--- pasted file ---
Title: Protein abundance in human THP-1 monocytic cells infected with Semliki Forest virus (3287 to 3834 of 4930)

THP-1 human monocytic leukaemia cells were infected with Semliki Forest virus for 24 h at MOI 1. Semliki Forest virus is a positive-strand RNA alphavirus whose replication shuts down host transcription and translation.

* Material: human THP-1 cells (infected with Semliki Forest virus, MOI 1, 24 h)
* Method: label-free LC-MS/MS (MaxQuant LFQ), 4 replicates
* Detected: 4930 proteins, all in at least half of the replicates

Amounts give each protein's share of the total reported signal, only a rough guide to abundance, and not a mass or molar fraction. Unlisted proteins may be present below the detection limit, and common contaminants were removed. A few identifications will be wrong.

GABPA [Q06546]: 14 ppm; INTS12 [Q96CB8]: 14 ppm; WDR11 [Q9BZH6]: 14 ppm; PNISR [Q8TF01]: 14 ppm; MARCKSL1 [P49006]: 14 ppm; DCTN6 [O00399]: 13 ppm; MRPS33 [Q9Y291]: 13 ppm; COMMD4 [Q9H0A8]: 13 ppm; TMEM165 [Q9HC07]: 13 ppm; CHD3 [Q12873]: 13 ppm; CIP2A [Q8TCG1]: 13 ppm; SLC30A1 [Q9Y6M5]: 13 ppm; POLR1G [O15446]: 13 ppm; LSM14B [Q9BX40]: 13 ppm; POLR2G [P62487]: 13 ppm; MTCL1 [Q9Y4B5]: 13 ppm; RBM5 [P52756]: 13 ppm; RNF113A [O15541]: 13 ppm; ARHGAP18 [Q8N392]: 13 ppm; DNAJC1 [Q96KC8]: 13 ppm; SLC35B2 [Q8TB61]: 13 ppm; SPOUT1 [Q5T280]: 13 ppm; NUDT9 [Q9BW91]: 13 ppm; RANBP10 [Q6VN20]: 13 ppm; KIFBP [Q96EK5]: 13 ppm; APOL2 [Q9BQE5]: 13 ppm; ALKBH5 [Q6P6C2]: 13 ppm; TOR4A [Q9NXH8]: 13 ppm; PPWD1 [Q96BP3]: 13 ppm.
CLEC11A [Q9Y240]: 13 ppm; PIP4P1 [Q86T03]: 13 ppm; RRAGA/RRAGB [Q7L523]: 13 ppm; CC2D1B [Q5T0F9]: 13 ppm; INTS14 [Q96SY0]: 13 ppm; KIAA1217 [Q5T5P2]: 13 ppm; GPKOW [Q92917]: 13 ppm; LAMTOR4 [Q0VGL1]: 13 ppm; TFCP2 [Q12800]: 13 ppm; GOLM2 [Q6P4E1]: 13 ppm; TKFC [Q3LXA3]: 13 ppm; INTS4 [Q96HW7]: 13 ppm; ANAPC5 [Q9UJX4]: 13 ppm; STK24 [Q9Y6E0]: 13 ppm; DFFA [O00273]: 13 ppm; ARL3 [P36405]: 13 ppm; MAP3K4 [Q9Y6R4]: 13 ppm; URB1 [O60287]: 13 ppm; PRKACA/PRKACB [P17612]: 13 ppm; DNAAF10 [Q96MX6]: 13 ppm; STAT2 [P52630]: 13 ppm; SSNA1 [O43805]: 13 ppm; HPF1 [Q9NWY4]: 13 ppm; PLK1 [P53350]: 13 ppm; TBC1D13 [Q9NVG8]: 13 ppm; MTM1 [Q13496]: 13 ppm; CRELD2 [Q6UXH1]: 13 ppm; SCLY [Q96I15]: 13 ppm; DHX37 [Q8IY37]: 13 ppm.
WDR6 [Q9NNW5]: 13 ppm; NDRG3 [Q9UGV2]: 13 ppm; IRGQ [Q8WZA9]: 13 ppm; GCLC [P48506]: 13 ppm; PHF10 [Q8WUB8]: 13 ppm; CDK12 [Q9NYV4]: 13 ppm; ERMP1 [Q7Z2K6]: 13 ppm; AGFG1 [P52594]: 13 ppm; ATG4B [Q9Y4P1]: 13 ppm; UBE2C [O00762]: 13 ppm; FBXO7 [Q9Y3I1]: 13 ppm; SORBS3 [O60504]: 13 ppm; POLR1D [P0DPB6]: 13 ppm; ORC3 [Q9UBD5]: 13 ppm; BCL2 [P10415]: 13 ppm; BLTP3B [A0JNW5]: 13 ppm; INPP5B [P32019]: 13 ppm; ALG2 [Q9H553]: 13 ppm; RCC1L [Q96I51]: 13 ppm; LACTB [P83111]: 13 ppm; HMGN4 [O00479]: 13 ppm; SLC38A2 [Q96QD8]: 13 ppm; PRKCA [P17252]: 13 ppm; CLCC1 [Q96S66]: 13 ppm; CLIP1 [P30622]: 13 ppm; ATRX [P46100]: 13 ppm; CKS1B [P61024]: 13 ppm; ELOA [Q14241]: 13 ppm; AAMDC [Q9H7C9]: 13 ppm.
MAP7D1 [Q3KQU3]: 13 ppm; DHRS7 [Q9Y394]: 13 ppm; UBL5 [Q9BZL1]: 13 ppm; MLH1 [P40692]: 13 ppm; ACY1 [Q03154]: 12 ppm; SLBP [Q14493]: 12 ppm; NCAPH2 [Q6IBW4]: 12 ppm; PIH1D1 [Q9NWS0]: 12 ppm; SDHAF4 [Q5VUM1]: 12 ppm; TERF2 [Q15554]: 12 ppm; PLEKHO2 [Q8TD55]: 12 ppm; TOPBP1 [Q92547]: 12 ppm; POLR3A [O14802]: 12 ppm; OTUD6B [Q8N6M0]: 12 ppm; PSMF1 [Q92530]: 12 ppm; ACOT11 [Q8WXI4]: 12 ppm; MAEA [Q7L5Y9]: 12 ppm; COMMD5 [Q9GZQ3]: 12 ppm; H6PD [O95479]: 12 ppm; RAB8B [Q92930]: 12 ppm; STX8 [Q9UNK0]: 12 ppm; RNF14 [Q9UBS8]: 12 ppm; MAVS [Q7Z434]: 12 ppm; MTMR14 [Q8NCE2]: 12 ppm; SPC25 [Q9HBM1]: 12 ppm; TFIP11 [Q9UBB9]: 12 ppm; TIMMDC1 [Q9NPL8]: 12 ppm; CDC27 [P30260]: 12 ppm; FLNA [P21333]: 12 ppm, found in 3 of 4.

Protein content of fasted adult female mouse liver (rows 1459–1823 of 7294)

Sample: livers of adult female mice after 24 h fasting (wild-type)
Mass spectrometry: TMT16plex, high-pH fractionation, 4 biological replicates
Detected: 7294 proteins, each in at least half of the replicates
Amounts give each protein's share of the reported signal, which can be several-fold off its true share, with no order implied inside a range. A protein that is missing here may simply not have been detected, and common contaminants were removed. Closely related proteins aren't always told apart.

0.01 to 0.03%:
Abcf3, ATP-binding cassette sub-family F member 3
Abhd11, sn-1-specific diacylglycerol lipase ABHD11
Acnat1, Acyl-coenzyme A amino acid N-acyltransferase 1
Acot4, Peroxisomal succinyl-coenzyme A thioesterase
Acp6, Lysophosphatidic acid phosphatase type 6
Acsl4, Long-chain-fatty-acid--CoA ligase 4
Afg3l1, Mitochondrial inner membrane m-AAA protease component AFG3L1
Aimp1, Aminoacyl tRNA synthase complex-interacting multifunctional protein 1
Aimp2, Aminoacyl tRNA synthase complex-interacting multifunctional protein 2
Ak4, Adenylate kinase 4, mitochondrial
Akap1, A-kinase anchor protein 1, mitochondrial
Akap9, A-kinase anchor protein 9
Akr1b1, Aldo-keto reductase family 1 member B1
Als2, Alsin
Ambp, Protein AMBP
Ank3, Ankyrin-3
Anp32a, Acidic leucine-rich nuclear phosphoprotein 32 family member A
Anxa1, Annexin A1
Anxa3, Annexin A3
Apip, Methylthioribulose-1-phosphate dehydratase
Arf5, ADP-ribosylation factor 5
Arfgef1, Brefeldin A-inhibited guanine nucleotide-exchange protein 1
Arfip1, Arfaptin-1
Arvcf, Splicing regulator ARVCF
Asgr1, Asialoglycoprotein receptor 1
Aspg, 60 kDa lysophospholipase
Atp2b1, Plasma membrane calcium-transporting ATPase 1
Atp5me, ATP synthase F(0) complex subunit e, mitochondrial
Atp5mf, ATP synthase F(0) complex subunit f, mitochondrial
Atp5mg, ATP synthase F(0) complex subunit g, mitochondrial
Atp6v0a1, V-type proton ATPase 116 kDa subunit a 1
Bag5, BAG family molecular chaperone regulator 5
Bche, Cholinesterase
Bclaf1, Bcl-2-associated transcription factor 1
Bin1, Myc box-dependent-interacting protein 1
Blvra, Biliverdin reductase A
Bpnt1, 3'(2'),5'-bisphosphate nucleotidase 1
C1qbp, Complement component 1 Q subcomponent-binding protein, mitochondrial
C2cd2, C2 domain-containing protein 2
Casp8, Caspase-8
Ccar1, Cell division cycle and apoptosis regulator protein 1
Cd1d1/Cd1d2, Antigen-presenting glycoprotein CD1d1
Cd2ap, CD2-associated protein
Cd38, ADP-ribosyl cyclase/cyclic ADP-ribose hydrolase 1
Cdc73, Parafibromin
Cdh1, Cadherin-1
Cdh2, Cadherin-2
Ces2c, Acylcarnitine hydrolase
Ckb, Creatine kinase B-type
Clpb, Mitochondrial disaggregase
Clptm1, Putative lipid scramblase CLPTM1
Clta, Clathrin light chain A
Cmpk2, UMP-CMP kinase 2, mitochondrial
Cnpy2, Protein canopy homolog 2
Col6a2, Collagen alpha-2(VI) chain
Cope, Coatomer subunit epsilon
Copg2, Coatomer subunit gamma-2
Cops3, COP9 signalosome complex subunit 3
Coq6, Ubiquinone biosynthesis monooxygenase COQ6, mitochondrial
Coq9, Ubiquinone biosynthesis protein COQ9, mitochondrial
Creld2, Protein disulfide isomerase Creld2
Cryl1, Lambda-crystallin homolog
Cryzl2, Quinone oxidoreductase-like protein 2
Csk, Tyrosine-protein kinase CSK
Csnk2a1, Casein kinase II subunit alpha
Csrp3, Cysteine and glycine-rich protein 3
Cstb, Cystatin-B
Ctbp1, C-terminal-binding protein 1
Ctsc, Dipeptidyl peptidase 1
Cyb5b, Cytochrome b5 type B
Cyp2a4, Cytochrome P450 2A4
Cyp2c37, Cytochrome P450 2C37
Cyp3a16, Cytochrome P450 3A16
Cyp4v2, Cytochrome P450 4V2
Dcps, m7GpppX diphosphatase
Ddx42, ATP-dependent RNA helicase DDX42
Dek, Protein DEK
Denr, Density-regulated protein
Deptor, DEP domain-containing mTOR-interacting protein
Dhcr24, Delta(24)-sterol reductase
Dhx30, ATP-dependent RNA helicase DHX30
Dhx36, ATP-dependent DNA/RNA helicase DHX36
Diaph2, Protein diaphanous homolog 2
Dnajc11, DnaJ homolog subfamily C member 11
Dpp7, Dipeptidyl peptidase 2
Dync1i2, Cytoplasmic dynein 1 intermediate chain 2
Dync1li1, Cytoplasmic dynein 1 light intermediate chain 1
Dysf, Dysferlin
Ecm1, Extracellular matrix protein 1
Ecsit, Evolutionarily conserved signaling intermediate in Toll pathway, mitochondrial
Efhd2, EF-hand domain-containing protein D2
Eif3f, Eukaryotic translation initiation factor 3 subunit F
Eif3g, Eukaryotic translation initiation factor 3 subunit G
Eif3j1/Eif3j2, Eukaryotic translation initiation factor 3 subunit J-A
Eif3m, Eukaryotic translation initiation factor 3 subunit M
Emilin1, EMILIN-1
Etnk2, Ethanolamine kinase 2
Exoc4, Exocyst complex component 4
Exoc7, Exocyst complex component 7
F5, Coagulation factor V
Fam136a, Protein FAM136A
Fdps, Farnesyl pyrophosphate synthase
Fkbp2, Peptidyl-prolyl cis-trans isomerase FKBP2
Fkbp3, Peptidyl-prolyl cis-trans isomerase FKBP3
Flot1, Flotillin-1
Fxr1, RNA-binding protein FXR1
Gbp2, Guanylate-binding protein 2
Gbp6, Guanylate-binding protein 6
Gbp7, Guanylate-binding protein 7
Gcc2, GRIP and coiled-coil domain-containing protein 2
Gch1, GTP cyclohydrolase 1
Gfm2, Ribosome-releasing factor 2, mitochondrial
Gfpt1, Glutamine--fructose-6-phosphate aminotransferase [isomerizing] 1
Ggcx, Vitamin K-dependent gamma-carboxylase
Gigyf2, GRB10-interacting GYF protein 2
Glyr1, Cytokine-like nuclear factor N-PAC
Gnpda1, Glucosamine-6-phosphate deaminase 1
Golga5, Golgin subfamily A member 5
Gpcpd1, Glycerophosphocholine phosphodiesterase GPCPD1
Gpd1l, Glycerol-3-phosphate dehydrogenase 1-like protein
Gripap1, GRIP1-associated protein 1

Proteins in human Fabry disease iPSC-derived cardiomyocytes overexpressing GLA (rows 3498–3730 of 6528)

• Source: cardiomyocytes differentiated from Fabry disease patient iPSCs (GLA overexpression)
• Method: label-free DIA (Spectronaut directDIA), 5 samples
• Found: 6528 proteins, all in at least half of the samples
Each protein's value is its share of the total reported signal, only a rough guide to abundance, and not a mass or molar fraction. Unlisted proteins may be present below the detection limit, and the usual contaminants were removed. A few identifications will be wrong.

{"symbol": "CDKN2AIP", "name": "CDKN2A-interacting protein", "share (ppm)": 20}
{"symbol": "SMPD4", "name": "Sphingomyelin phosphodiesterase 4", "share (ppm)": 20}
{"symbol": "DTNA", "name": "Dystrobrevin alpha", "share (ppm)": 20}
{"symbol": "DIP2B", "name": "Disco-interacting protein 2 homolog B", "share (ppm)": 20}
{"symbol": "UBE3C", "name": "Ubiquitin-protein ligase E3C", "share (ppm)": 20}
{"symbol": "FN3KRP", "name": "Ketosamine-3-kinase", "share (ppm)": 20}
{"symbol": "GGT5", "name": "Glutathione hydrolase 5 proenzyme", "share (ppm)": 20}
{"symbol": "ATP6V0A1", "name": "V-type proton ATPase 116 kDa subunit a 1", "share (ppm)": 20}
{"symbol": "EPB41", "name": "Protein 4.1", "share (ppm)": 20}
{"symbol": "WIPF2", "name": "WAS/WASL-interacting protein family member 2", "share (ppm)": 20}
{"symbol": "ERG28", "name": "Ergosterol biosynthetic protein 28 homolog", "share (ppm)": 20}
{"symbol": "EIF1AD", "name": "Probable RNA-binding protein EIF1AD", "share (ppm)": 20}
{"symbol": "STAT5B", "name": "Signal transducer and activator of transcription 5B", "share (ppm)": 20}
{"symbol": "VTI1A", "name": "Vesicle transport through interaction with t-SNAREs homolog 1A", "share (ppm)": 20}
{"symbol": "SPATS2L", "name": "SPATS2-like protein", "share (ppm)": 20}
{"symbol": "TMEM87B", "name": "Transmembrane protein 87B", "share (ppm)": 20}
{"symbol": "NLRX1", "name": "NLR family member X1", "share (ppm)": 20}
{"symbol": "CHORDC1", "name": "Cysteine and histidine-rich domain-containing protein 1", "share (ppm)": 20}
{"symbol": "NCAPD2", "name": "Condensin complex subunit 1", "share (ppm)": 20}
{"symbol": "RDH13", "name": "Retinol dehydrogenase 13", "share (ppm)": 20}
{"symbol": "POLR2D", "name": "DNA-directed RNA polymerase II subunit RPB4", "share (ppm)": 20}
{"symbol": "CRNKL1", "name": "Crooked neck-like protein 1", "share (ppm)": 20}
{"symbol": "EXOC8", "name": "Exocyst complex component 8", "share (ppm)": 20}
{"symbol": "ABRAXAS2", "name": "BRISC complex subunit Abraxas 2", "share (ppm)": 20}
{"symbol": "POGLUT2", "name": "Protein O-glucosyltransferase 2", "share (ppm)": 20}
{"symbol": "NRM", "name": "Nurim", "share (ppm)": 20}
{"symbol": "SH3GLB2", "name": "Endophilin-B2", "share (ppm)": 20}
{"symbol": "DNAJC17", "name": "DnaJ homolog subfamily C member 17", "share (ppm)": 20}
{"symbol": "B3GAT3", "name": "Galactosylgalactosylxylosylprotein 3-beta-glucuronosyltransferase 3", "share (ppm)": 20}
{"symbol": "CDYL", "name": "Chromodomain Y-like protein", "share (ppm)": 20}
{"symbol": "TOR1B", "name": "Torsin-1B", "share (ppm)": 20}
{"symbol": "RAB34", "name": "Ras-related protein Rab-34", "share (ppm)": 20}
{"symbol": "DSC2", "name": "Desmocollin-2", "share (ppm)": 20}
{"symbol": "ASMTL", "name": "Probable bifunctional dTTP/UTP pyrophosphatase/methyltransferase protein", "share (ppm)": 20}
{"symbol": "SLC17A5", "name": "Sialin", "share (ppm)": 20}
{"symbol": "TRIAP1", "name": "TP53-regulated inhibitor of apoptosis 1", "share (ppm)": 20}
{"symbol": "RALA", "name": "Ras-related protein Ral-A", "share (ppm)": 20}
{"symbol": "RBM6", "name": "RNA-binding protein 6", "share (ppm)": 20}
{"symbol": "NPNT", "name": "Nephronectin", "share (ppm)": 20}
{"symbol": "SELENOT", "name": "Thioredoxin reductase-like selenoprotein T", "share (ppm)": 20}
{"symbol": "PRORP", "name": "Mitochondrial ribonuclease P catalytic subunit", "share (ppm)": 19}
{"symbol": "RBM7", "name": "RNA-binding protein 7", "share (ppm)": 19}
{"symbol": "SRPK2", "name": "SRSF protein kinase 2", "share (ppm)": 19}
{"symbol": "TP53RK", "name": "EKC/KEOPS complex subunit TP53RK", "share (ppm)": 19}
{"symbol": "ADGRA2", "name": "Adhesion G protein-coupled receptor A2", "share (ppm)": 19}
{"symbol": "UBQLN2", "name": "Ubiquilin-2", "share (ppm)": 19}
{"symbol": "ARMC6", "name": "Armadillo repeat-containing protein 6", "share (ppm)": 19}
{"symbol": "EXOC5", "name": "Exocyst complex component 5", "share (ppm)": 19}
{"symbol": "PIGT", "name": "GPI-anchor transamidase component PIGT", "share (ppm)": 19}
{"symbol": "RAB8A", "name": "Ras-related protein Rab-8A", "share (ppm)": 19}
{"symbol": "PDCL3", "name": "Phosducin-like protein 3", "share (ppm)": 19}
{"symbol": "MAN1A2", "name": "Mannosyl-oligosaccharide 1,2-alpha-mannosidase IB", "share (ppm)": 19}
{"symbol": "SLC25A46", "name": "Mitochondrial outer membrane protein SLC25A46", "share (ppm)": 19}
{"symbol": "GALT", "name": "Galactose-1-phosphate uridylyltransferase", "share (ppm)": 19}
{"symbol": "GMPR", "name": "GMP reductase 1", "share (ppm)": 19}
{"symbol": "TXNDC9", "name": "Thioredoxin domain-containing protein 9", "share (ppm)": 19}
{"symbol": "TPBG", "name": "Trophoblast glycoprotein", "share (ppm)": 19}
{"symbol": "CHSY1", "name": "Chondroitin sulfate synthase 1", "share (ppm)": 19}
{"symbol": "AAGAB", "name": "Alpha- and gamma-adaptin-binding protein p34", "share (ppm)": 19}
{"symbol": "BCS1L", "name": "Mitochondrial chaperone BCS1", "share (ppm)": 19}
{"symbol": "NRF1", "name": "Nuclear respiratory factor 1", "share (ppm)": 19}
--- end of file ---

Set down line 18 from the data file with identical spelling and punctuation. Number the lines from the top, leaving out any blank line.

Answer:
Abhd11, sn-1-specific diacylglycerol lipase ABHD11